Last Flight is an authorized recording released in the United Kingdom, taken from the last live performance of the San Francisco rock group Jefferson Airplane prior to the band's dissolution in 1972. The concert was held at the Winterland Arena in San Francisco, and selected tracks were released on the 1973 album Thirty Seconds Over Winterland. Last Flight consists of the entire concert with the exception of the encore, Marty Balin's "You Wear Your Dresses Too Short", previously released on the Jefferson Airplane Loves You box-set. Balin sings lead vocals on "Volunteers" much to the surprise of the audience since he left the band in late 1970.
Jefferson Airplane Loves You is a three-CD boxed set of recordings by the San Francisco rock band Jefferson Airplane with extensive liner notes by Jeff Tamarkin, author of the Jefferson Airplane history Got a Revolution: The Turbulent Flight of Jefferson Airplane.
At Golden Gate Park is an authorized release in the United Kingdom of a recording of the concert given on May 7, 1969, by the San Francisco, psychedelic rock band Jefferson Airplane at Golden Gate Park in San Francisco.
The Platinum & Gold Collection is part of Arista Records' Platinum & Gold Collection. Recorded between 1966 & 1969, this compilation serves as a primer for both the early years of Jefferson Airplane and the golden age of psychedelic rock. The songs were variously produced by Matthew Katz, Tommy Olive, Rick Jarrad, Al Schmitt, and Paul Kantner.
At the Family Dog Ballroom is a recording of a 1969 performance by the San Francisco rock band Jefferson Airplane at the Family Dog Ballroom in San Francisco. Released on CD in the United Kingdom, the album is a digipak offering of material only recently rediscovered. A poster is included.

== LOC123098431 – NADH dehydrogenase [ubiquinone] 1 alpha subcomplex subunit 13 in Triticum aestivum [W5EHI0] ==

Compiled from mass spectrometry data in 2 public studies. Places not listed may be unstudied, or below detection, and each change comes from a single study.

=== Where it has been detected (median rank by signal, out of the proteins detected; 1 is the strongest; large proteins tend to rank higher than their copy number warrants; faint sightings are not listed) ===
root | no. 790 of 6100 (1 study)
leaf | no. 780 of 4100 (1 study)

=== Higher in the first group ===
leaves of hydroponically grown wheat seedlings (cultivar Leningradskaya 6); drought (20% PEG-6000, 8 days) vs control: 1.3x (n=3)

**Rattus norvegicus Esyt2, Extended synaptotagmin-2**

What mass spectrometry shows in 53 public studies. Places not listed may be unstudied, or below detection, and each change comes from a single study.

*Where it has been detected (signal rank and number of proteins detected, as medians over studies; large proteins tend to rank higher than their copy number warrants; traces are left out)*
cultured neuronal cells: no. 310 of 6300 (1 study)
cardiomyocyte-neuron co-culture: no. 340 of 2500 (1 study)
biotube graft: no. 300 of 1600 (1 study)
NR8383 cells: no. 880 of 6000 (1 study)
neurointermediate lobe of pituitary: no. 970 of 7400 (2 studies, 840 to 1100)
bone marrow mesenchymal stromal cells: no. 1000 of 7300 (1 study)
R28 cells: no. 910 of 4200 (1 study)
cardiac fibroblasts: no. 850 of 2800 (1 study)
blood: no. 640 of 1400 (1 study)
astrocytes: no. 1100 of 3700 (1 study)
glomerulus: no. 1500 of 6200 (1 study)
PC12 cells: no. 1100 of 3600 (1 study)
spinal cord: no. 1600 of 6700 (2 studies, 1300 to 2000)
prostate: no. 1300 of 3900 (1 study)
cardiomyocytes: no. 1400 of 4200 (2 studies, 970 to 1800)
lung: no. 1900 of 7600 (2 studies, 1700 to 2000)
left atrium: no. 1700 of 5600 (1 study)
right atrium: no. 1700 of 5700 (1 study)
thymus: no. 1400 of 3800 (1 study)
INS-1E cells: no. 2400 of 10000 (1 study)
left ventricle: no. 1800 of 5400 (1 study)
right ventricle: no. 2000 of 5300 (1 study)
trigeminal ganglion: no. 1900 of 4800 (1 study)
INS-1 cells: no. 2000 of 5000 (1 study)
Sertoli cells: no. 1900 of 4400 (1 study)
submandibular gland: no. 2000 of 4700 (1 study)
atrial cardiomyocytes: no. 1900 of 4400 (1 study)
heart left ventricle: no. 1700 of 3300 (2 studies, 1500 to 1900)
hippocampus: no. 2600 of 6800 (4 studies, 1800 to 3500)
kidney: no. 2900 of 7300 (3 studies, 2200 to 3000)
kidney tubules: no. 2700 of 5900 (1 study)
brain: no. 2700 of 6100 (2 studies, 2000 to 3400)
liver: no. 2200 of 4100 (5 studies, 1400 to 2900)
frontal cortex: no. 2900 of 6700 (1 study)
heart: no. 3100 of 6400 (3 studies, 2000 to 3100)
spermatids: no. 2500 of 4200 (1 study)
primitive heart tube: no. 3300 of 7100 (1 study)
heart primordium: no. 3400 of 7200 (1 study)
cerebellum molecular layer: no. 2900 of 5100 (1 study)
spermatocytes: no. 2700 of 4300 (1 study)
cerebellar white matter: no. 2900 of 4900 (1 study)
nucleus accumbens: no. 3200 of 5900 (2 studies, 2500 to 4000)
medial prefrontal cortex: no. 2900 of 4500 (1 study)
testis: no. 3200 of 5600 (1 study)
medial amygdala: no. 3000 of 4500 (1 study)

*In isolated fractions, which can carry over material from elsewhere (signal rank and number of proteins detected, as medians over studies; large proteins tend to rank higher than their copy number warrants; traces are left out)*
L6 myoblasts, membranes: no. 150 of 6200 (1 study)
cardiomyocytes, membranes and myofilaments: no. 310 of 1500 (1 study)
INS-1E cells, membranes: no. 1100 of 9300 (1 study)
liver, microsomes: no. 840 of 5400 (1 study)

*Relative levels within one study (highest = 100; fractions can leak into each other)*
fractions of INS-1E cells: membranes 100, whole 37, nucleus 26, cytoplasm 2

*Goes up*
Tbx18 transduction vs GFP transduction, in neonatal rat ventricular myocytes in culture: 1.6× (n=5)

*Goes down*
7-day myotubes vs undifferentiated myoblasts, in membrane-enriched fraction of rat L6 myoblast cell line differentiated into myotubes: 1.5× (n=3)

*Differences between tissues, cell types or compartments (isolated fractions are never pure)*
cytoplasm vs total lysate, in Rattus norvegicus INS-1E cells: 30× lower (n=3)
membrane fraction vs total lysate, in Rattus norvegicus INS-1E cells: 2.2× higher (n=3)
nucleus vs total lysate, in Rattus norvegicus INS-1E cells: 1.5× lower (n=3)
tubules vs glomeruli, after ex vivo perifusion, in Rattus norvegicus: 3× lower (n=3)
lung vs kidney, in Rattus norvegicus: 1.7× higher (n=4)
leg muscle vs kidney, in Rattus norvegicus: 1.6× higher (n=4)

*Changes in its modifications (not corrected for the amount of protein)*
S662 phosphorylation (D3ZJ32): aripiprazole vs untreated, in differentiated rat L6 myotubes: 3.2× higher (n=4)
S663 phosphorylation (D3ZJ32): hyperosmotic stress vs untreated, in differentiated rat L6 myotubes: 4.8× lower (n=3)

The Planet Earth Rock and Roll Orchestra is a nickname given to artists who recorded together in the early 1970s. They were predominantly members of Jefferson Airplane, the Grateful Dead, Quicksilver Messenger Service, and Crosby, Stills and Nash. Their first album together was Blows Against the Empire, when they were known as Jefferson Starship.
Born to Be Burned is a compilation album by the San Francisco garage rock and psychedelic rock band The Great Society. The album is made up of material recorded during the band's short-lived association with Autumn Records in 1965, with the majority of it being previously unreleased. The exceptions to this are the songs "Someone to Love" and "Free Advice", which had both been issued as a single on Northbeach Records, a subsidiary of Autumn Records, in February 1966.
Conspicuous Only in Its Absence is an album by the American psychedelic rock band The Great Society and was released in 1968 by Columbia Records. The album consists of recordings made during a live concert performance by the band at The Matrix club in San Francisco in 1966. Additional recordings from the same concert were released later in 1968 on the album How It Was. These two albums were repackaged in 1971 as a double album called Collector's Item.
Live at the Monterey Festival is a live album by the San Francisco rock band Jefferson Airplane, which was released in the United Kingdom and Europe by Thunderbolt Records in 1991. The album was authorized by the band and features the entire set from the group's June 17, 1967 performance at the Monterey Pop Festival. The album marked the first time that Jefferson Airplane's entire Monterey Pop Festival performance had been given a release by a legitimate record company.
Dabney Roger "Darby" Slick is an American guitarist and songwriter, best known as a former member of The Great Society, and as the writer of the Jefferson Airplane song "Somebody to Love." In 1965, he co-founded The Great Society with his brother Jerry Slick, Jenn Piersol, and his sister-in-law Grace Slick. Darby played lead guitar and occasionally performed backup vocals early on and less often towards the disbanding. He wrote some other songs for The Great Society, including "Free Advice" and "Darkly Smiling."
Darby Marie Gould is an American vocalist best known for her work with Jefferson Starship and World Entertainment War. Over the years she has developed a loyal following based on her passionate, soulful vocals and intense stage presence.